Regular mail service vital

Rural communities are worried about the impact of cuts to the country's mail service.
Rural communities are worried about the impact of cuts to the country's mail service.

Six days per week, five for some more remote residents, the rural mail can be relied upon to keep all in touch, especially the more isolated communities.

Those New Zealand Post pen- pushers now pushing for cuts back to three days are obviously not in touch with the need to keep our farming communities in touch with the rest of the world.

They fail to see that if services are cut back, the daily newspapers will become obsolete, probably cancelled by most. Delivery costs will grow, and more cuts will be advocated.


The newspaper is still a major part of what comes out regularly, reliably on time, through the faithful posties.

Local farming firms would not bother with the cost of newspaper advertising, as they would realise few farmers will respond to it, so the cycle would escalate, and soon the call would be for two days, even just one day per week deliveries.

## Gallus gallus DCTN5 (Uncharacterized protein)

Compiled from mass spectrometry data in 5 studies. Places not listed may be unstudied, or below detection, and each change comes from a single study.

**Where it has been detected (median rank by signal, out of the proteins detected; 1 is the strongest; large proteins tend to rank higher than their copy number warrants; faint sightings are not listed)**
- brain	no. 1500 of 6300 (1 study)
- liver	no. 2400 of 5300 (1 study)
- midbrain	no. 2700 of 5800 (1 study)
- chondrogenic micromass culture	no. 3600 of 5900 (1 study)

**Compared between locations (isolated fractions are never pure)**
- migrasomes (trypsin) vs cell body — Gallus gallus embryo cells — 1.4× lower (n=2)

Sure, email, the internet and other news sources are available, but very few busy farmers have the time or the inclination to sit goggling a screen, searching for the latest news.

The majority are usually out of cellphone and other range, meaning isolation would escalate.

The huge contribution made to New Zealand's economy must surely be more than enough to deserve the right and the credit to have the mail, newspaper, accounts from farming firms, cheques, and especially family communications coming in freely and on time at least five days a week.

It's going to be interesting how much our local MPs have to say.



Taranaki Daily News